Wednesday, September 23, 2009


The bargaining table is not a holy altar. Senator Carper, (D. Delaware) confuses a poker game played with baseball bats with a harpist playing "feelings" while weeping in front of a picture of the baby jesus.**

I was not involved in negotiations with PhRMA but I believe that the administration was, obviously PhRMA was, and I presume this committee was involved in some way in those negotiations.

And what PhRMA agreed to do through those negotiations is to pay about
80 billion dollars over 10 years to help fill up half the donut hole. That's my understanding. And they are prepared to go forward and to honor that commitment. As I understand it, the commitment from our colleague Senator Nelson would basically double what was negotiated with PhRMA.

And whether you like PhRMA or not -- remember I talked earlier today in our opening statements, I talked about four core values, and one of those is the golden rule, treat other people the way I want to be treated?

I'll tell you -- if someone negotiated a deal with me and I agreed to put up say, 80 dollars or 80 million dollars or 80 billion dollars and then you came back and said to me a couple of weeks later -- no no, I know you agreed to do 80 billion and I know you were willing to help support through an advertising campaign this particular -- not even this particular bill, just the idea of generic health care reform? No, we're going to double -- we're going to double what you agreed in those negotiations to do. That's not the way -- that's not what I consider treating people the way I'd want to be treated.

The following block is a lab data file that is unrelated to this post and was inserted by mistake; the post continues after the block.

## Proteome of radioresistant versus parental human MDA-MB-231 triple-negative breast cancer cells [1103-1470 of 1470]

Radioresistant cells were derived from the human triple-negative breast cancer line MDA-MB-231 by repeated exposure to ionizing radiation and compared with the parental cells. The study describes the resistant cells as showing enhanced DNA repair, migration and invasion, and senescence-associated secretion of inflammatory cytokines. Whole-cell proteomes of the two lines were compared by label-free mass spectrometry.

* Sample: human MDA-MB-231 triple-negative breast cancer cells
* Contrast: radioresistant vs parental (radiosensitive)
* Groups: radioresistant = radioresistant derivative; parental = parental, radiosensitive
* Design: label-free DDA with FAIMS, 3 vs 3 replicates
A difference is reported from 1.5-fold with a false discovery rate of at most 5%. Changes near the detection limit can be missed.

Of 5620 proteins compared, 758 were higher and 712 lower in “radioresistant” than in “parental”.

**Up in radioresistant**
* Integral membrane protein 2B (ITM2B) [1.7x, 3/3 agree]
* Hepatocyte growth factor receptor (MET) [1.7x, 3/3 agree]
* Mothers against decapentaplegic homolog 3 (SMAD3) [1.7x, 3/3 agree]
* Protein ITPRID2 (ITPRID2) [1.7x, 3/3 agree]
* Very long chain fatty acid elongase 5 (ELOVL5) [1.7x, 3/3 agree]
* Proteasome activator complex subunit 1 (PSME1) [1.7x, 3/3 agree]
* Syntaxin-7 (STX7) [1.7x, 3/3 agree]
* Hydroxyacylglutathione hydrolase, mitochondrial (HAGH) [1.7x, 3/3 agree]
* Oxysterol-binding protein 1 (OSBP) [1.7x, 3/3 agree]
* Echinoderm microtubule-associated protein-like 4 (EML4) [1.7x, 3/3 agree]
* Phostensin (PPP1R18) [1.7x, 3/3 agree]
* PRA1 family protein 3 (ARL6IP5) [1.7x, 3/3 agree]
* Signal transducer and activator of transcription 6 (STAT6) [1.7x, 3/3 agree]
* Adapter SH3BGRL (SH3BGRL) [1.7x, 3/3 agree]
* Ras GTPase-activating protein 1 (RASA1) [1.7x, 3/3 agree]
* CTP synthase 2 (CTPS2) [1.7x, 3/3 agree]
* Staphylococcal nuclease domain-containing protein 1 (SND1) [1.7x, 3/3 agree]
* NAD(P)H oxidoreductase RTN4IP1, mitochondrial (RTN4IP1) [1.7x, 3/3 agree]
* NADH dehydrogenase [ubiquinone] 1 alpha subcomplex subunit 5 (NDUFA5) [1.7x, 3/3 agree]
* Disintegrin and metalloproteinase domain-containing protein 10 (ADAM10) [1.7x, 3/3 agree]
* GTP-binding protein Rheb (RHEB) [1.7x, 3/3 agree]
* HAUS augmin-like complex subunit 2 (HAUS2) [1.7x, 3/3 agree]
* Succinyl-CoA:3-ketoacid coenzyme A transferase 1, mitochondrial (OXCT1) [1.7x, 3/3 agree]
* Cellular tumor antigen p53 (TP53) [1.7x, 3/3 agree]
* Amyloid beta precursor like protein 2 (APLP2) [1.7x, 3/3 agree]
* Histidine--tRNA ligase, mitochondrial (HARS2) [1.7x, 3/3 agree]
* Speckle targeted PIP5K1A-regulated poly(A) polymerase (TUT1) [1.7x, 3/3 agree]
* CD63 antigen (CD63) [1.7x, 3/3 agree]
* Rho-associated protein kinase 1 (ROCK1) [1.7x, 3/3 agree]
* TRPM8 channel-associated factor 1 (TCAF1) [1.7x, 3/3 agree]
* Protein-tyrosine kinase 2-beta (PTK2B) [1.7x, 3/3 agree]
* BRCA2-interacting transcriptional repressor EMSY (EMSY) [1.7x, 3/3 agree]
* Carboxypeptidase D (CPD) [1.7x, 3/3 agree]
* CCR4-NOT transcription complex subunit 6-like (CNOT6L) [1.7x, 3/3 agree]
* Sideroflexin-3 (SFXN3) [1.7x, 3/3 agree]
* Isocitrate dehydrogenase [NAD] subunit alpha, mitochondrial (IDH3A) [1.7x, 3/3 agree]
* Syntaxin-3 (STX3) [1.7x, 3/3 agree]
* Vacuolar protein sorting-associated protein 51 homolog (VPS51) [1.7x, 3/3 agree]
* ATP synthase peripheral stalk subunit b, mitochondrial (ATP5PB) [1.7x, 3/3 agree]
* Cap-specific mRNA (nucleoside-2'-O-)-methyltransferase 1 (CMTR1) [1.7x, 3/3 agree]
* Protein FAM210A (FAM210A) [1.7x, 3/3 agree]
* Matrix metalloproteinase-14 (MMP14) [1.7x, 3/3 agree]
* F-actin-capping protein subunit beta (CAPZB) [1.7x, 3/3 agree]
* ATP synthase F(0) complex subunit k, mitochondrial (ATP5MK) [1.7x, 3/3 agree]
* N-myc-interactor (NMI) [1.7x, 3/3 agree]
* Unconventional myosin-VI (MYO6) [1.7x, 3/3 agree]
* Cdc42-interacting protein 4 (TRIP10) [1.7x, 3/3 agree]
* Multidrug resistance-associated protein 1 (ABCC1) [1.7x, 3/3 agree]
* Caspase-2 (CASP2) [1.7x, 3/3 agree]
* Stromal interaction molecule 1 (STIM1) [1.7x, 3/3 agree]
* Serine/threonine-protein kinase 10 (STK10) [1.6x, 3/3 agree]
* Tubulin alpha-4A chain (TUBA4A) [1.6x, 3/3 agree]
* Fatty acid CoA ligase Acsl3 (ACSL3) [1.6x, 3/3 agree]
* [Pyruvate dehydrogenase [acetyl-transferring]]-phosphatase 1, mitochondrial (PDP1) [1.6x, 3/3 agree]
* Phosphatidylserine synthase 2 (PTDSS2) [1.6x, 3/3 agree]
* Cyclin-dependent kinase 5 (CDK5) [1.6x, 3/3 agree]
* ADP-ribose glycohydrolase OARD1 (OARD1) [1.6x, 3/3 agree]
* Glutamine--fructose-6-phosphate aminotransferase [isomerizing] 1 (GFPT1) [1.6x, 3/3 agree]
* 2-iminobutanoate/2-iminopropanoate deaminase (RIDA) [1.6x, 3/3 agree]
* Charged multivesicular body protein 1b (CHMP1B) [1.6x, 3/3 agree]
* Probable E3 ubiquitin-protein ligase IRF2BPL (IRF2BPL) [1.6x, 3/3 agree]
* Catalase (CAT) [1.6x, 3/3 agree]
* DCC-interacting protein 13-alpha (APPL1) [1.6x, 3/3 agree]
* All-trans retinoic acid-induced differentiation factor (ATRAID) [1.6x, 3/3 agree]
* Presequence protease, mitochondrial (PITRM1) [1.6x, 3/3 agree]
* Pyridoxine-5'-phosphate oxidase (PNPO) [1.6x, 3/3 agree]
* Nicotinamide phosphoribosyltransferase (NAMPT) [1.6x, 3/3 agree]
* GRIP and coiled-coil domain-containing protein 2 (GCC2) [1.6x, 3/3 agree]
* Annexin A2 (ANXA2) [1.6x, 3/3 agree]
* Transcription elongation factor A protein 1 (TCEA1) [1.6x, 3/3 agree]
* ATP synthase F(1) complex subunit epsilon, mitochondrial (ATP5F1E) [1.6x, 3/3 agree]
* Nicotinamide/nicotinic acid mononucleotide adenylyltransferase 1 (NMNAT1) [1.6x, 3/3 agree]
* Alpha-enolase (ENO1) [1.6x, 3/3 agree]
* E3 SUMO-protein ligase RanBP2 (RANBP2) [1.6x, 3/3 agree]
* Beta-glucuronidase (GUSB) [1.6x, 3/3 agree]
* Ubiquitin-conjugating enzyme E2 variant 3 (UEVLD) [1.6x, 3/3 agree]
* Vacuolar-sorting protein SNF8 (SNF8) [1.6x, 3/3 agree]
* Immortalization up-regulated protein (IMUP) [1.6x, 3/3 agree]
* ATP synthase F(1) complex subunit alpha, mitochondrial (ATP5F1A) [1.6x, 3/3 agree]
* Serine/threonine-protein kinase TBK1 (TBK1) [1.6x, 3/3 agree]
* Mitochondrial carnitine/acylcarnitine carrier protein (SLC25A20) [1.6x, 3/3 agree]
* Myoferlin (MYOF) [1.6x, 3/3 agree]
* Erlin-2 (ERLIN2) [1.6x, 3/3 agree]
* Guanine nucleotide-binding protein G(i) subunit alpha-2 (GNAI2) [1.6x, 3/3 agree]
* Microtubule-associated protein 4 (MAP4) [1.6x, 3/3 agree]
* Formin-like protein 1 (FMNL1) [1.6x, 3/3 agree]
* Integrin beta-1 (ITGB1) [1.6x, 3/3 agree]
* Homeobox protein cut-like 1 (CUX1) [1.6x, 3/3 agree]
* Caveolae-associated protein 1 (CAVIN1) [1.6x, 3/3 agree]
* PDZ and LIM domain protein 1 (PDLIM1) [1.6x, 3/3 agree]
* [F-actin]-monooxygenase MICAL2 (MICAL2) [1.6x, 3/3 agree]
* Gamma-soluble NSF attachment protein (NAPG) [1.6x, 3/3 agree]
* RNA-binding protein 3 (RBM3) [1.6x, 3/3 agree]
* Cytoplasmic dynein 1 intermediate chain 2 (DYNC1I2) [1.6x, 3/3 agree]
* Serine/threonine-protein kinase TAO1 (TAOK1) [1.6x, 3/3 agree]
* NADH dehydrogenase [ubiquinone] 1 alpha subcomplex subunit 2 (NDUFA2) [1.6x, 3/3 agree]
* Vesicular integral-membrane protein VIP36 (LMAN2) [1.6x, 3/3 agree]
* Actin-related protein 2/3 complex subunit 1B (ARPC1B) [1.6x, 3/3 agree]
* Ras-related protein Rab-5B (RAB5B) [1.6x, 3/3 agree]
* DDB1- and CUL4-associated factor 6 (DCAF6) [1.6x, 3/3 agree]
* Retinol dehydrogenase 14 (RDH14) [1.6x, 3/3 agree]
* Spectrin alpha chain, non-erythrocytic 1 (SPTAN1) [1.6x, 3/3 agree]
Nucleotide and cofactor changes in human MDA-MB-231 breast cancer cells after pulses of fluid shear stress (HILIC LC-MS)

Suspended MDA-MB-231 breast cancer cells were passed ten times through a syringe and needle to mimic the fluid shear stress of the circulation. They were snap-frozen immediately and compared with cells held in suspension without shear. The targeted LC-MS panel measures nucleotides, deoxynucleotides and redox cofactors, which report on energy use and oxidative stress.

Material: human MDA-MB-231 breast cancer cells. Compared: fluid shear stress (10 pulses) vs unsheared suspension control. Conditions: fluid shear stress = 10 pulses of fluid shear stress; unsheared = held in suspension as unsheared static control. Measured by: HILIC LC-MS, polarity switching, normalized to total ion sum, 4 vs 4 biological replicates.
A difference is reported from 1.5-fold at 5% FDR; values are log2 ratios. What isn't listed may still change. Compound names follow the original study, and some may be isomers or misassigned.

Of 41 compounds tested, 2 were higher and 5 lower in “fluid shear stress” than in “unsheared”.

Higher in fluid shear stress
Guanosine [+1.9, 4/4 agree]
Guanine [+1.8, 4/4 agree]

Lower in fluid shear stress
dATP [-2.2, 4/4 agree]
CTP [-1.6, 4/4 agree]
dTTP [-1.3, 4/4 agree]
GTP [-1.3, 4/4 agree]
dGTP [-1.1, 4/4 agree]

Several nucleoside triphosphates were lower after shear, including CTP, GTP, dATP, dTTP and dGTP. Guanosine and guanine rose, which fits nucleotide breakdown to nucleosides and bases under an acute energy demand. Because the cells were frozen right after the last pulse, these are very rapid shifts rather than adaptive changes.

That just doesn't seem right to me.

Interestingly enough it *seems totally right* to me. I mean, that's what bargains are--you make them, and you renegotiate them if you can. Say, if you get a better offer. Until the deal's done--signed, sealed, delivered and paid for you can usually return anything from a blender to a car. You can return things because they were sold to you under false pretenses, didn't belong to the seller in the first place, or are broken. You can refuse to be a party to negotiations taken in bad faith, or that are taken on behalf of others who didn't get invited to the table. Not only can you do that--its incumbent on you to do that. The free market gods told me so.

h/t Campaign Silo

** Carper seems to think that THIS isn't satire.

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